Author Archive | Kathy Harrison

They Shoot Apple Foragers, Don’t they?

Old trees keep giving, if we dare to receive

picking apples

Apple trees line the back roads that wind through the hills of my rural New England town. These are old trees. No sprays or fertilizers or pruning help them along, and the fruit they produce is just what it is. Gnarled, scabby and wormy, these apples bear no resemblance to the unblemished supermarket specimens that fill bag after plastic bag in identical perfection.

I love these old varieties. Even their names move me: Ashmead’s Kernal, Spartan, Pippins, Roxbury Russet, Winesap, Gravenstein— you won’t find many of these alongside the ubiquitous Red Delicious. Each had a place in an early homestead. Some were excellent keepers; others better for cider. Some ripened early while others hung on the branch until after a late frost.

The flavors of old apples are complicated. You have to think about what you’re eating. Is that a hint of cinnamon, maybe? That other is so tart it makes your mouth pucker, but what a fabulous addition to cider. Even the same variety from place to place and year to year is subtly different.

If I can find an owner I’ll ask permission before I pick but often only a hint of house remains.… Read the rest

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  • 1 (2-inch) stick of cinnamon
  • 6 whole cloves
  • 12 peppercorns
  • 3 onions, peeled and chopped
  • 3 pounds of apples, peeled and chopped
  • 5 cups brown sugar
  • 2 cups raisins
  • 2 inches ginger, grated and peeled
  • 3 cups cider vinegar
  • 1 cup brandy
  • 1 cup apple juice or cider
  • 12 allspice berries

Make a spice bag for the cinnamon, cloves and peppercorns. Add that to the apples and onions. Make sure the apple and onion pieces are cut large enough to give the sauce some body. Add everything else to the pot and simmer gently until the flavors meld and the sauce thickens. This will take at least an hour. Remove the spice bag and test for flavor. Believe it or not, topping a bowl of vanilla ice cream with the sauce is a good way to judge flavor. Follow the directions for canning jelly in your Ball Blue Book and process in 8-ounce jars for 10 minutes in a water bath canner.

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Butternut Squash Soupfrom The Great Barrington Bagel Company & Deli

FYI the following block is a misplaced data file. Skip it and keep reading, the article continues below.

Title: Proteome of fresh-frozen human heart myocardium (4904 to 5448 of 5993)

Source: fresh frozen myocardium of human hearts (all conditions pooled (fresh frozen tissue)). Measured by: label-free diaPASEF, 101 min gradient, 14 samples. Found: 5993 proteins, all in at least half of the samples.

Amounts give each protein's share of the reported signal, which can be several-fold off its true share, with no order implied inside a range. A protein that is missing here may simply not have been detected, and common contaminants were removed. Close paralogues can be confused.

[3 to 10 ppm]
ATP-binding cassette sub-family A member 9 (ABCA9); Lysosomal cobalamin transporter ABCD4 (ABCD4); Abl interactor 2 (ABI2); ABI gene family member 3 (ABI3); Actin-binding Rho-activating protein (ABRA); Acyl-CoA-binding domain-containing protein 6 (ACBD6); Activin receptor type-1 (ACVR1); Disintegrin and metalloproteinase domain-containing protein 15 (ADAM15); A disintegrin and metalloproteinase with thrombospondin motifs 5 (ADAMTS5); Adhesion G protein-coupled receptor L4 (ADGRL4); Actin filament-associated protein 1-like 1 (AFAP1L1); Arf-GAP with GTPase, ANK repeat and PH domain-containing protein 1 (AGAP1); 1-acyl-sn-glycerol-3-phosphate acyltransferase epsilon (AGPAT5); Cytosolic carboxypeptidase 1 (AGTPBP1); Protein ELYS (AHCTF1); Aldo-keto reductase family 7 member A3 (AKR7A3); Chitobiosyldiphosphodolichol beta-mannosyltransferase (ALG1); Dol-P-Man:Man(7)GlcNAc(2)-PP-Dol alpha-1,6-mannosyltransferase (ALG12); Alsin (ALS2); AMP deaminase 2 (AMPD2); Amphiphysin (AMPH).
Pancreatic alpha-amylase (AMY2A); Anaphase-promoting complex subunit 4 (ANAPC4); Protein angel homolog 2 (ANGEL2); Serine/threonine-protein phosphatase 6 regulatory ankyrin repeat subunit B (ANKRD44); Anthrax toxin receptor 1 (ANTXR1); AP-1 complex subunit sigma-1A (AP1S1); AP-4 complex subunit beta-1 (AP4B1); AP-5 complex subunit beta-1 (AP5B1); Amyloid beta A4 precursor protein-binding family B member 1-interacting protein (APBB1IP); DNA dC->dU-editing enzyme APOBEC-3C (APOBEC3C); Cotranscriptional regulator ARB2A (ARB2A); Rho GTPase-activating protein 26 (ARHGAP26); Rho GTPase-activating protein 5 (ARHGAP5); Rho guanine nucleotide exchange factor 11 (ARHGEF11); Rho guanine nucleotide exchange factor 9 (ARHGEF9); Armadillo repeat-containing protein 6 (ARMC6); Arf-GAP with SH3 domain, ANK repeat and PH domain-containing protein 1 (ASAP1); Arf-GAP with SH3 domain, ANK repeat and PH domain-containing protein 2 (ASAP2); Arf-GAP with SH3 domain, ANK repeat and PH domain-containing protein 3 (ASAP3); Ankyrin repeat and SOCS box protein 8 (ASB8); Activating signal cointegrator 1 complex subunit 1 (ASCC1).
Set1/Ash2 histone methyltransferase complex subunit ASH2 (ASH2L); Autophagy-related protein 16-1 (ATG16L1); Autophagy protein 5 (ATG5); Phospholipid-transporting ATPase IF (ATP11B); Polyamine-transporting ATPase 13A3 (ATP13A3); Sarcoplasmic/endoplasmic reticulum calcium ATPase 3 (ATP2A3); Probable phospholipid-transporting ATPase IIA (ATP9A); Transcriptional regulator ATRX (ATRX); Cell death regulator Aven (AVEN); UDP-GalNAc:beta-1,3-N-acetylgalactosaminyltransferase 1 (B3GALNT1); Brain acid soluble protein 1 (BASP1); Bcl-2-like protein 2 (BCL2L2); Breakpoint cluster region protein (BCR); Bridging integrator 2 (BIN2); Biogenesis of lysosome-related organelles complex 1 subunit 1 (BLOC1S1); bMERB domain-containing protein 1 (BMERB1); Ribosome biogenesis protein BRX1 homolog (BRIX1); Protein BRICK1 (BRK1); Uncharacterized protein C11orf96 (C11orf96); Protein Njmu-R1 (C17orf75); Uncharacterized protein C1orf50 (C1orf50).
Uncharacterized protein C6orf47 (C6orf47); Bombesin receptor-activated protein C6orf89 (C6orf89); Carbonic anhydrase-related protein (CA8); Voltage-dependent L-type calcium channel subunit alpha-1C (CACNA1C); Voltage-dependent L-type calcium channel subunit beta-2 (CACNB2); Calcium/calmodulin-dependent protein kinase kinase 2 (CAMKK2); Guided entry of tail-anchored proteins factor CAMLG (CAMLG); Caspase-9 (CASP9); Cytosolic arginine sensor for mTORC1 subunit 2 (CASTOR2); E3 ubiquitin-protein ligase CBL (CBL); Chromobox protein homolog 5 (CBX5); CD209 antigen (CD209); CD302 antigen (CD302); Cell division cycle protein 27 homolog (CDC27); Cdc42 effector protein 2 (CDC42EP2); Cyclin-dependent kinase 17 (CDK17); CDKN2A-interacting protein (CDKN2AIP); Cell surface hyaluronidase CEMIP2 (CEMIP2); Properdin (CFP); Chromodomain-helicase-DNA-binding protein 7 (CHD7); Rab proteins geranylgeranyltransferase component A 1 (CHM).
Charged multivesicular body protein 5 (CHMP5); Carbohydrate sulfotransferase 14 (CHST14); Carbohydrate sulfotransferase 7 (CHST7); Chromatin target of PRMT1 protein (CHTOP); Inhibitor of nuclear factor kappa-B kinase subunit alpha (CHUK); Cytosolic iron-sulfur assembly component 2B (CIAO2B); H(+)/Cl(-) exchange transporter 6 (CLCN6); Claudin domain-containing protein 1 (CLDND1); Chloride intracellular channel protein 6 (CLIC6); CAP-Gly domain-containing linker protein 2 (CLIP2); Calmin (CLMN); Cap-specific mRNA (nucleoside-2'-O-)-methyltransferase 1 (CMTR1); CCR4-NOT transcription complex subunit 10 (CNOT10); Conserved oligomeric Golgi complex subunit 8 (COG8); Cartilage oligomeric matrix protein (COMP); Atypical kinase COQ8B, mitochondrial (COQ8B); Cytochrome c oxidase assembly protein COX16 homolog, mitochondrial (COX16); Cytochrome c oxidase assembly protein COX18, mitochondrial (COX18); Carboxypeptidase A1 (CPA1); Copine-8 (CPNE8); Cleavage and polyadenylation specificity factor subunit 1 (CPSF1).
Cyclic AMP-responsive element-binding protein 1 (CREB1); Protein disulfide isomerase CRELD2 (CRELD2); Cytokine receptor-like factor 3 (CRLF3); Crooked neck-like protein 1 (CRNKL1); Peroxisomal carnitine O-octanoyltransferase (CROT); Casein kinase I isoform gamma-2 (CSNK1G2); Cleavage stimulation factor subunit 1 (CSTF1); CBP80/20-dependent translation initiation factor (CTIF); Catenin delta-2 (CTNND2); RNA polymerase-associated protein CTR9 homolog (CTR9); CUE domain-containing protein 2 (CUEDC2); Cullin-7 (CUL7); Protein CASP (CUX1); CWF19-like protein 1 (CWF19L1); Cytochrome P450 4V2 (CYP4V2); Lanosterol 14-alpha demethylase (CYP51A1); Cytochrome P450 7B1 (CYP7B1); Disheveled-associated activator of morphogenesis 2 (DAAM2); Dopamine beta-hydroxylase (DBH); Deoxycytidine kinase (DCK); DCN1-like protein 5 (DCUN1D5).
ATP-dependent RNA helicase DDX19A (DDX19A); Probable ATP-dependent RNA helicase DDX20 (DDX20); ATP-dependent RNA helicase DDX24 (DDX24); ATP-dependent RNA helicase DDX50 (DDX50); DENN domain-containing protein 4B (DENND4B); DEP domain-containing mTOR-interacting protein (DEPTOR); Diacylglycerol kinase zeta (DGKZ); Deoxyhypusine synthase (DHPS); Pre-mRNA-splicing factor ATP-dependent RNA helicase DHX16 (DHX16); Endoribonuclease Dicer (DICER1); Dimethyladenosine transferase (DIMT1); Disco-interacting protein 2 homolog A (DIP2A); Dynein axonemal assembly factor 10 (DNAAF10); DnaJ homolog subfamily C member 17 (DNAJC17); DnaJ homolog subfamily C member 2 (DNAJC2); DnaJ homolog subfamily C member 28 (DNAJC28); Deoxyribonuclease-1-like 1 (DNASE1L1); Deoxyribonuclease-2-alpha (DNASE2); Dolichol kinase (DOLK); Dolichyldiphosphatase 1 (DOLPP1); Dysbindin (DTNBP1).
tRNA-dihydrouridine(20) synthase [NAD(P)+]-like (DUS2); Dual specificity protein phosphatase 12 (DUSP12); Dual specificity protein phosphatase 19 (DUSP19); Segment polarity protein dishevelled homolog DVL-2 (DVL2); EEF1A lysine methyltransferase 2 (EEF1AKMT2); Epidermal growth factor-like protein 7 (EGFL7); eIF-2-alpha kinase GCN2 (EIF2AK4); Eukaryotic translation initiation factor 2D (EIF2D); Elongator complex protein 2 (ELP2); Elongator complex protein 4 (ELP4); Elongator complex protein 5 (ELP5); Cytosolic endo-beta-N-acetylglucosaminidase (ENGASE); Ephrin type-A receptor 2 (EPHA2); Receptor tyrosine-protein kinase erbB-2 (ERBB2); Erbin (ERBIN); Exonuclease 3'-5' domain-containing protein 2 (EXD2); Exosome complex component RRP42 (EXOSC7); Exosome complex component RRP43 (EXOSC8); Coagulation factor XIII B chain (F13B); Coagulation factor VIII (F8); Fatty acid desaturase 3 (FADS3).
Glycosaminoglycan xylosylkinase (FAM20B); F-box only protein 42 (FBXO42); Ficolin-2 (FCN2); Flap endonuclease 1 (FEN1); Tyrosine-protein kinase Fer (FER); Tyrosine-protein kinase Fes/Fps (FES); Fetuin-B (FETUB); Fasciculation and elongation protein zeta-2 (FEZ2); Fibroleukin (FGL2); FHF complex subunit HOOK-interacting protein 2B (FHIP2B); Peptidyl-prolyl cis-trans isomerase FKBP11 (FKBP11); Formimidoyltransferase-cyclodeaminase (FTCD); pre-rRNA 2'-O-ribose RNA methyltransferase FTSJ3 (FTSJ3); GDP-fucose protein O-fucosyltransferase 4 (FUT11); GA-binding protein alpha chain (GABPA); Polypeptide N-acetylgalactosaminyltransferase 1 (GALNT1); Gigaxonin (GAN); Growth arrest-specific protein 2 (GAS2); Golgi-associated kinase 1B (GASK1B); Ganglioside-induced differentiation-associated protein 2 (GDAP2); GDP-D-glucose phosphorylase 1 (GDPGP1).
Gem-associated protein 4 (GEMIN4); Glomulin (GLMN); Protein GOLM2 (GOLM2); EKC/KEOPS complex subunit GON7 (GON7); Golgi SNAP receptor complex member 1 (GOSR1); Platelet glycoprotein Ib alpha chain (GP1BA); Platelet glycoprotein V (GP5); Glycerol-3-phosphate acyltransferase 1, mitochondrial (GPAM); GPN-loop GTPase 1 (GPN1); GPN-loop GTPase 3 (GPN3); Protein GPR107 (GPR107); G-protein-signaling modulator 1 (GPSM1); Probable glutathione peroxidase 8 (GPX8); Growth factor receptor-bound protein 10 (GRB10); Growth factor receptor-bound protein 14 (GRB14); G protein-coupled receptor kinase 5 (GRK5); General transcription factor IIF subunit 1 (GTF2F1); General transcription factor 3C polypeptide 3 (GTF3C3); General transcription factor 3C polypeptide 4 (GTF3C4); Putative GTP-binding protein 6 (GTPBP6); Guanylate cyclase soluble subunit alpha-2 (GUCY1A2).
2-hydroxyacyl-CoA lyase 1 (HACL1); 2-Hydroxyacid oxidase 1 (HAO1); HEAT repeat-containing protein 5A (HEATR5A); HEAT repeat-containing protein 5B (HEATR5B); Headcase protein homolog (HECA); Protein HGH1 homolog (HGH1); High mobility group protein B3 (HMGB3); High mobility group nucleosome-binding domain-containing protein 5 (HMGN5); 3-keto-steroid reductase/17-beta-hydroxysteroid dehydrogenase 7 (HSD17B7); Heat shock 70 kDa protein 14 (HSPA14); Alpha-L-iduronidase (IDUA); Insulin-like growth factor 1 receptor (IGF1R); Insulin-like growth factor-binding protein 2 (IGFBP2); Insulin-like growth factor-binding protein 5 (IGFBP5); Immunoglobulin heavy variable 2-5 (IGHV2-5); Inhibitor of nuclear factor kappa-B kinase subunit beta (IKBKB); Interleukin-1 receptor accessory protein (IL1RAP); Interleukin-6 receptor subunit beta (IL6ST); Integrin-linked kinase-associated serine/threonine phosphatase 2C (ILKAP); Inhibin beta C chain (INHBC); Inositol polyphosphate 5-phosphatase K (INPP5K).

Makes 12 hearty servings

  • 2 tablespoons unsalted butter
  • 2 tablespoons olive oil
  • 3 large yellow onions, roughly chopped
  • 2 tablespoons curry powder
  • 2 large Butternut squash
  • 4 Granny Smith apples
  • 2 teaspoons salt
  • ½ teaspoon freshly ground black pepper
  • Pinch of thyme
  • 2 cups water
  • 2 cups apple juice

Heat the butter, olive oil, onions and curry powder in a large stockpot over a low flame, uncovered, until the onions are tender— about 20 minutes.

Stir occasionally, making sure the onions do not stick to the bottom of the pot.

Peel the squash, slice in half lengthwise and remove the seeds. Chop into chunks. Peel and core the apples. Chop into chunks also.

Add the squash, apples, salt, pepper, thyme and water to the pot. Bring to a boil, cover, reduce heat to low and cook for approximately 35–45 minutes, until the squash and the apples are soft.

Process the soup in the bowl of a food processor until it is puréed.

Return the soup into the pot. Add the apple juice and additional water, if necessary, to adjust the consistency to your liking, although it should be slightly thick. Add additional salt and pepper if you choose too.… Read the rest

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 Cider Maiden's Blush6 ounces Carr’s Sparkling Dry Cider, chilled

1½ ounces Berkshire Mountain Distiller’s Greylock Gin

½ ounce Bug Hill Farm Raspberry Shrub or substitute ½ ounce Chambord

Sprig of fresh mint, bruised or coarsely chopped

Fresh raspberry, to garnish

Combine gin, raspberry shrub, and ice in a shaker. Shake well and strain into a chilled cocktail glass, then add sparkling cider. Stir in mint and garnish with fresh raspberry on rim.

Carr’s Cider and Greylock Gin, available at Domaney’s in Great Barrington and Kelly’s in Dalton.

Bug Hill Farm Raspberry Shrub is available at the G.B. Farmers Market and on their website,

Drink Responsibly!

Photo courtesy of Carr’s Ciderhouse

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